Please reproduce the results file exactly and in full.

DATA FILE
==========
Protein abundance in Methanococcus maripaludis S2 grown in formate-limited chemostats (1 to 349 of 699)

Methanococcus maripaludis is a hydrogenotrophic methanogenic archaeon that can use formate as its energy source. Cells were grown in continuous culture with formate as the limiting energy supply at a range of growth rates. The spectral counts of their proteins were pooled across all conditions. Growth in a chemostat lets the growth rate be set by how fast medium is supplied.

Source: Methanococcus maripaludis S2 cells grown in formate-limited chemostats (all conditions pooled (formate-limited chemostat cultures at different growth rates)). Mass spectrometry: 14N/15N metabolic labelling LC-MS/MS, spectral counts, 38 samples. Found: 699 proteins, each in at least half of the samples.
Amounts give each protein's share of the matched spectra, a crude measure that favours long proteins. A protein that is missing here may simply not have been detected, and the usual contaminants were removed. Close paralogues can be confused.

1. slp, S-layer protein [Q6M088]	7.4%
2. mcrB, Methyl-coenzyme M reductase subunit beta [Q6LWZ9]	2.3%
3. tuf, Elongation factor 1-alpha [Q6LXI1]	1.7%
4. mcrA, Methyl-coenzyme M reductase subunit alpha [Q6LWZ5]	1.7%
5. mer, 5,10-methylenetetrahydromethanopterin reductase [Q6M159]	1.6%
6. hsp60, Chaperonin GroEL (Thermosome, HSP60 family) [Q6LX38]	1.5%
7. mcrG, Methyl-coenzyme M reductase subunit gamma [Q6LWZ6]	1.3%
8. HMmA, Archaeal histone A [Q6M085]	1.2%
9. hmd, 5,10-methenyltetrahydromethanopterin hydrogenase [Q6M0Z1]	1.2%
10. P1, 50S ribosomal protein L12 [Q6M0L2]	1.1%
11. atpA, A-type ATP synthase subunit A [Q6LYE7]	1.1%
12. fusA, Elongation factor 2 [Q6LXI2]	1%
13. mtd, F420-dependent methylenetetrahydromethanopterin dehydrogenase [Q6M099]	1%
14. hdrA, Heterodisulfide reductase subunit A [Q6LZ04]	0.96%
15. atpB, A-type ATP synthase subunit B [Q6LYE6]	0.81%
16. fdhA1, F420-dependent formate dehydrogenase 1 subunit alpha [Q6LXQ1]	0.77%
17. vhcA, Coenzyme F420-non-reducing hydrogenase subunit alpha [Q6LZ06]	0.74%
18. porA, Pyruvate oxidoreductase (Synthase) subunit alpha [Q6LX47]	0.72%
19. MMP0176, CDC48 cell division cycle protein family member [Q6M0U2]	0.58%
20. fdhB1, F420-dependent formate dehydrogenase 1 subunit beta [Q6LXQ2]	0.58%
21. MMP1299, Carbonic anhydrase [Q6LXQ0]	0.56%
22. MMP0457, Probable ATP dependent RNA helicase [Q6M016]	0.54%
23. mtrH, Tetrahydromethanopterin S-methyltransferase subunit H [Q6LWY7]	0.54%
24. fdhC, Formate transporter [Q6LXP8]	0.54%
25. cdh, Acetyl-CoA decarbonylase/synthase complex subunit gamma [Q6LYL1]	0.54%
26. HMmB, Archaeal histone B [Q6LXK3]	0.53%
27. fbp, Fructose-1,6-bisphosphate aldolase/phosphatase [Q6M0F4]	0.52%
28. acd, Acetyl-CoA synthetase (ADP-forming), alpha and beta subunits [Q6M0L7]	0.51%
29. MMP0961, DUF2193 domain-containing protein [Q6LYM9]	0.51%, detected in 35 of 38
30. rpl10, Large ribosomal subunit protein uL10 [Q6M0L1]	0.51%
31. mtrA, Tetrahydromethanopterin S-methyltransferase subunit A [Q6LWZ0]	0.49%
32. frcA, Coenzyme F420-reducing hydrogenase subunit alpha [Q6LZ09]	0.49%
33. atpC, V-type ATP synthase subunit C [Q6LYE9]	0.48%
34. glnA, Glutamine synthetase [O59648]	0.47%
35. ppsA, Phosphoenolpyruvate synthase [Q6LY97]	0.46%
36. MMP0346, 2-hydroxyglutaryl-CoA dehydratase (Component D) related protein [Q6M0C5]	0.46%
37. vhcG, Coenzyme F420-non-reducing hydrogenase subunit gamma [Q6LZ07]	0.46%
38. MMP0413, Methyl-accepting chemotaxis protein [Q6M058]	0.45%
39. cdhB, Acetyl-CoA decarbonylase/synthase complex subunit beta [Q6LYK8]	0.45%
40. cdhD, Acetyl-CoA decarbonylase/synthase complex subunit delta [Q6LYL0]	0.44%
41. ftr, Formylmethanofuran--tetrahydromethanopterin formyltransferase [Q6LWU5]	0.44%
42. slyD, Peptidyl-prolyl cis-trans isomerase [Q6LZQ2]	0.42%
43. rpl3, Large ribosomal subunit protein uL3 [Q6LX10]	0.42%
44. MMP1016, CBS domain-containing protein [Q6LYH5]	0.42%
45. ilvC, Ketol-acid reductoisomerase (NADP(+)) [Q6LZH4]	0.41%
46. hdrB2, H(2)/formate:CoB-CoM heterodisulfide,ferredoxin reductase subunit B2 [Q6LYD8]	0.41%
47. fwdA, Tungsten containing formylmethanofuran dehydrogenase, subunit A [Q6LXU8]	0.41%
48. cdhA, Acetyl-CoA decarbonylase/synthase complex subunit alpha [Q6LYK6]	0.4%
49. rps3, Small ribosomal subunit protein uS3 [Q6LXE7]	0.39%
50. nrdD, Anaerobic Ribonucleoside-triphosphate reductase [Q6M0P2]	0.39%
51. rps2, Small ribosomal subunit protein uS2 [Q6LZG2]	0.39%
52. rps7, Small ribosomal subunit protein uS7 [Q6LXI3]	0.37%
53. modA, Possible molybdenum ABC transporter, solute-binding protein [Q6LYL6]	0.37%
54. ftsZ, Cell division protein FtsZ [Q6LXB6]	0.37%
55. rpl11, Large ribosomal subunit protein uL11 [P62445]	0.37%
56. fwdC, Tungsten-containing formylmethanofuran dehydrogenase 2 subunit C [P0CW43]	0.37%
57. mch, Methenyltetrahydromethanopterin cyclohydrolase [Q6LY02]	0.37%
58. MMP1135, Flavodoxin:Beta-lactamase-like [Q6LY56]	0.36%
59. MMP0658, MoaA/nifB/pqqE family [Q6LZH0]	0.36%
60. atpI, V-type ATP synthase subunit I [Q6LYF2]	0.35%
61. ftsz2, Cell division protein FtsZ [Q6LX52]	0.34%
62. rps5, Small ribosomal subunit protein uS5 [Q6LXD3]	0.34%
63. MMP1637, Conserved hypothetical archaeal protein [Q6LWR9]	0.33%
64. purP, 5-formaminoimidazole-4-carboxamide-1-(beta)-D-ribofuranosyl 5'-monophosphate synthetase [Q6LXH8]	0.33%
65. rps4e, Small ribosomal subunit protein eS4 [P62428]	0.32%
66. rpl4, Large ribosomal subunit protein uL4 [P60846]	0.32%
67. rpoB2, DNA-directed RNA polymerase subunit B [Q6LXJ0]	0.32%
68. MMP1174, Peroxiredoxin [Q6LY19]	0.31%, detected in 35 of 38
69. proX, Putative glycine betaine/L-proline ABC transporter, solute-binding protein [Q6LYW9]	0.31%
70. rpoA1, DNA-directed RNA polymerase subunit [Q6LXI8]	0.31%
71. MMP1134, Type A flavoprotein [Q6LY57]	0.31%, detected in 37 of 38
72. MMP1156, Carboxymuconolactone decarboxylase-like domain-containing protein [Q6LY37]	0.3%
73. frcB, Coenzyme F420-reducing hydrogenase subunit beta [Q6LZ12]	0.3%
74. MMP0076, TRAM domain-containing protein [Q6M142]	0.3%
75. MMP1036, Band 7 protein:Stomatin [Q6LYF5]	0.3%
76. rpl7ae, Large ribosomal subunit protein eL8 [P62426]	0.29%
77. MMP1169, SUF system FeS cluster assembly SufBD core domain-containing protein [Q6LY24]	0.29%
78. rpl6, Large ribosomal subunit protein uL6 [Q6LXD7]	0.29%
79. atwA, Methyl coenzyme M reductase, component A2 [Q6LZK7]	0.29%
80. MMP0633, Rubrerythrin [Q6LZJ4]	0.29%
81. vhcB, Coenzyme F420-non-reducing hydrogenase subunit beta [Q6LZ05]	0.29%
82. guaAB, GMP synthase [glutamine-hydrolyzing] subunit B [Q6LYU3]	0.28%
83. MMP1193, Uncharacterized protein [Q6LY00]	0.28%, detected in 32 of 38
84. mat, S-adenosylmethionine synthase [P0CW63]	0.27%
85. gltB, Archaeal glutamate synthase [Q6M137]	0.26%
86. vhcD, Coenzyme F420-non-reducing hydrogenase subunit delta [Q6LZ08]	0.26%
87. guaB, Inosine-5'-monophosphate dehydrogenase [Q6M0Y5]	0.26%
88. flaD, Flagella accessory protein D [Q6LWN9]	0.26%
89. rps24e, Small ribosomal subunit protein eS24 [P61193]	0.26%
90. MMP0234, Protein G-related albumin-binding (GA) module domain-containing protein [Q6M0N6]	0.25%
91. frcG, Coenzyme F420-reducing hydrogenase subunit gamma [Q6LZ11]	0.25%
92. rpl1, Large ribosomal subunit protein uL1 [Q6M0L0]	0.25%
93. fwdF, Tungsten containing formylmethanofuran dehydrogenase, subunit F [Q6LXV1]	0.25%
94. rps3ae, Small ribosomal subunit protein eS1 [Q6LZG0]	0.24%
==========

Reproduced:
Protein abundance in Methanococcus maripaludis S2 grown in formate-limited chemostats (1 to 349 of 699)

Methanococcus maripaludis is a hydrogenotrophic methanogenic archaeon that can use formate as its energy source. Cells were grown in continuous culture with formate as the limiting energy supply at a range of growth rates. The spectral counts of their proteins were pooled across all conditions. Growth in a chemostat lets the growth rate be set by how fast medium is supplied.

Source: Methanococcus maripaludis S2 cells grown in formate-limited chemostats (all conditions pooled (formate-limited chemostat cultures at different growth rates)). Mass spectrometry: 14N/15N metabolic labelling LC-MS/MS, spectral counts, 38 samples. Found: 699 proteins, each in at least half of the samples.
Amounts give each protein's share of the matched spectra, a crude measure that favours long proteins. A protein that is missing here may simply not have been detected, and the usual contaminants were removed. Close paralogues can be confused.

1. slp, S-layer protein [Q6M088]	7.4%
2. mcrB, Methyl-coenzyme M reductase subunit beta [Q6LWZ9]	2.3%
3. tuf, Elongation factor 1-alpha [Q6LXI1]	1.7%
4. mcrA, Methyl-coenzyme M reductase subunit alpha [Q6LWZ5]	1.7%
5. mer, 5,10-methylenetetrahydromethanopterin reductase [Q6M159]	1.6%
6. hsp60, Chaperonin GroEL (Thermosome, HSP60 family) [Q6LX38]	1.5%
7. mcrG, Methyl-coenzyme M reductase subunit gamma [Q6LWZ6]	1.3%
8. HMmA, Archaeal histone A [Q6M085]	1.2%
9. hmd, 5,10-methenyltetrahydromethanopterin hydrogenase [Q6M0Z1]	1.2%
10. P1, 50S ribosomal protein L12 [Q6M0L2]	1.1%
11. atpA, A-type ATP synthase subunit A [Q6LYE7]	1.1%
12. fusA, Elongation factor 2 [Q6LXI2]	1%
13. mtd, F420-dependent methylenetetrahydromethanopterin dehydrogenase [Q6M099]	1%
14. hdrA, Heterodisulfide reductase subunit A [Q6LZ04]	0.96%
15. atpB, A-type ATP synthase subunit B [Q6LYE6]	0.81%
16. fdhA1, F420-dependent formate dehydrogenase 1 subunit alpha [Q6LXQ1]	0.77%
17. vhcA, Coenzyme F420-non-reducing hydrogenase subunit alpha [Q6LZ06]	0.74%
18. porA, Pyruvate oxidoreductase (Synthase) subunit alpha [Q6LX47]	0.72%
19. MMP0176, CDC48 cell division cycle protein family member [Q6M0U2]	0.58%
20. fdhB1, F420-dependent formate dehydrogenase 1 subunit beta [Q6LXQ2]	0.58%
21. MMP1299, Carbonic anhydrase [Q6LXQ0]	0.56%
22. MMP0457, Probable ATP dependent RNA helicase [Q6M016]	0.54%
23. mtrH, Tetrahydromethanopterin S-methyltransferase subunit H [Q6LWY7]	0.54%
24. fdhC, Formate transporter [Q6LXP8]	0.54%
25. cdh, Acetyl-CoA decarbonylase/synthase complex subunit gamma [Q6LYL1]	0.54%
26. HMmB, Archaeal histone B [Q6LXK3]	0.53%
27. fbp, Fructose-1,6-bisphosphate aldolase/phosphatase [Q6M0F4]	0.52%
28. acd, Acetyl-CoA synthetase (ADP-forming), alpha and beta subunits [Q6M0L7]	0.51%
29. MMP0961, DUF2193 domain-containing protein [Q6LYM9]	0.51%, detected in 35 of 38
30. rpl10, Large ribosomal subunit protein uL10 [Q6M0L1]	0.51%
31. mtrA, Tetrahydromethanopterin S-methyltransferase subunit A [Q6LWZ0]	0.49%
32. frcA, Coenzyme F420-reducing hydrogenase subunit alpha [Q6LZ09]	0.49%
33. atpC, V-type ATP synthase subunit C [Q6LYE9]	0.48%
34. glnA, Glutamine synthetase [O59648]	0.47%
35. ppsA, Phosphoenolpyruvate synthase [Q6LY97]	0.46%
36. MMP0346, 2-hydroxyglutaryl-CoA dehydratase (Component D) related protein [Q6M0C5]	0.46%
37. vhcG, Coenzyme F420-non-reducing hydrogenase subunit gamma [Q6LZ07]	0.46%
38. MMP0413, Methyl-accepting chemotaxis protein [Q6M058]	0.45%
39. cdhB, Acetyl-CoA decarbonylase/synthase complex subunit beta [Q6LYK8]	0.45%
40. cdhD, Acetyl-CoA decarbonylase/synthase complex subunit delta [Q6LYL0]	0.44%
41. ftr, Formylmethanofuran--tetrahydromethanopterin formyltransferase [Q6LWU5]	0.44%
42. slyD, Peptidyl-prolyl cis-trans isomerase [Q6LZQ2]	0.42%
43. rpl3, Large ribosomal subunit protein uL3 [Q6LX10]	0.42%
44. MMP1016, CBS domain-containing protein [Q6LYH5]	0.42%
45. ilvC, Ketol-acid reductoisomerase (NADP(+)) [Q6LZH4]	0.41%
46. hdrB2, H(2)/formate:CoB-CoM heterodisulfide,ferredoxin reductase subunit B2 [Q6LYD8]	0.41%
47. fwdA, Tungsten containing formylmethanofuran dehydrogenase, subunit A [Q6LXU8]	0.41%
48. cdhA, Acetyl-CoA decarbonylase/synthase complex subunit alpha [Q6LYK6]	0.4%
49. rps3, Small ribosomal subunit protein uS3 [Q6LXE7]	0.39%
50. nrdD, Anaerobic Ribonucleoside-triphosphate reductase [Q6M0P2]	0.39%
51. rps2, Small ribosomal subunit protein uS2 [Q6LZG2]	0.39%
52. rps7, Small ribosomal subunit protein uS7 [Q6LXI3]	0.37%
53. modA, Possible molybdenum ABC transporter, solute-binding protein [Q6LYL6]	0.37%
54. ftsZ, Cell division protein FtsZ [Q6LXB6]	0.37%
55. rpl11, Large ribosomal subunit protein uL11 [P62445]	0.37%
56. fwdC, Tungsten-containing formylmethanofuran dehydrogenase 2 subunit C [P0CW43]	0.37%
57. mch, Methenyltetrahydromethanopterin cyclohydrolase [Q6LY02]	0.37%
58. MMP1135, Flavodoxin:Beta-lactamase-like [Q6LY56]	0.36%
59. MMP0658, MoaA/nifB/pqqE family [Q6LZH0]	0.36%
60. atpI, V-type ATP synthase subunit I [Q6LYF2]	0.35%
61. ftsz2, Cell division protein FtsZ [Q6LX52]	0.34%
62. rps5, Small ribosomal subunit protein uS5 [Q6LXD3]	0.34%
63. MMP1637, Conserved hypothetical archaeal protein [Q6LWR9]	0.33%
64. purP, 5-formaminoimidazole-4-carboxamide-1-(beta)-D-ribofuranosyl 5'-monophosphate synthetase [Q6LXH8]	0.33%
65. rps4e, Small ribosomal subunit protein eS4 [P62428]	0.32%
66. rpl4, Large ribosomal subunit protein uL4 [P60846]	0.32%
67. rpoB2, DNA-directed RNA polymerase subunit B [Q6LXJ0]	0.32%
68. MMP1174, Peroxiredoxin [Q6LY19]	0.31%, detected in 35 of 38
69. proX, Putative glycine betaine/L-proline ABC transporter, solute-binding protein [Q6LYW9]	0.31%
70. rpoA1, DNA-directed RNA polymerase subunit [Q6LXI8]	0.31%
71. MMP1134, Type A flavoprotein [Q6LY57]	0.31%, detected in 37 of 38
72. MMP1156, Carboxymuconolactone decarboxylase-like domain-containing protein [Q6LY37]	0.3%
73. frcB, Coenzyme F420-reducing hydrogenase subunit beta [Q6LZ12]	0.3%
74. MMP0076, TRAM domain-containing protein [Q6M142]	0.3%
75. MMP1036, Band 7 protein:Stomatin [Q6LYF5]	0.3%
76. rpl7ae, Large ribosomal subunit protein eL8 [P62426]	0.29%
77. MMP1169, SUF system FeS cluster assembly SufBD core domain-containing protein [Q6LY24]	0.29%
78. rpl6, Large ribosomal subunit protein uL6 [Q6LXD7]	0.29%
79. atwA, Methyl coenzyme M reductase, component A2 [Q6LZK7]	0.29%
80. MMP0633, Rubrerythrin [Q6LZJ4]	0.29%
81. vhcB, Coenzyme F420-non-reducing hydrogenase subunit beta [Q6LZ05]	0.29%
82. guaAB, GMP synthase [glutamine-hydrolyzing] subunit B [Q6LYU3]	0.28%
83. MMP1193, Uncharacterized protein [Q6LY00]	0.28%, detected in 32 of 38
84. mat, S-adenosylmethionine synthase [P0CW63]	0.27%
85. gltB, Archaeal glutamate synthase [Q6M137]	0.26%
86. vhcD, Coenzyme F420-non-reducing hydrogenase subunit delta [Q6LZ08]	0.26%
87. guaB, Inosine-5'-monophosphate dehydrogenase [Q6M0Y5]	0.26%
88. flaD, Flagella accessory protein D [Q6LWN9]	0.26%
89. rps24e, Small ribosomal subunit protein eS24 [P61193]	0.26%
90. MMP0234, Protein G-related albumin-binding (GA) module domain-containing protein [Q6M0N6]	0.25%
91. frcG, Coenzyme F420-reducing hydrogenase subunit gamma [Q6LZ11]	0.25%
92. rpl1, Large ribosomal subunit protein uL1 [Q6M0L0]	0.25%
93. fwdF, Tungsten containing formylmethanofuran dehydrogenase, subunit F [Q6LXV1]	0.25%
94. rps3ae, Small ribosomal subunit protein eS1 [Q6LZG0]	0.24%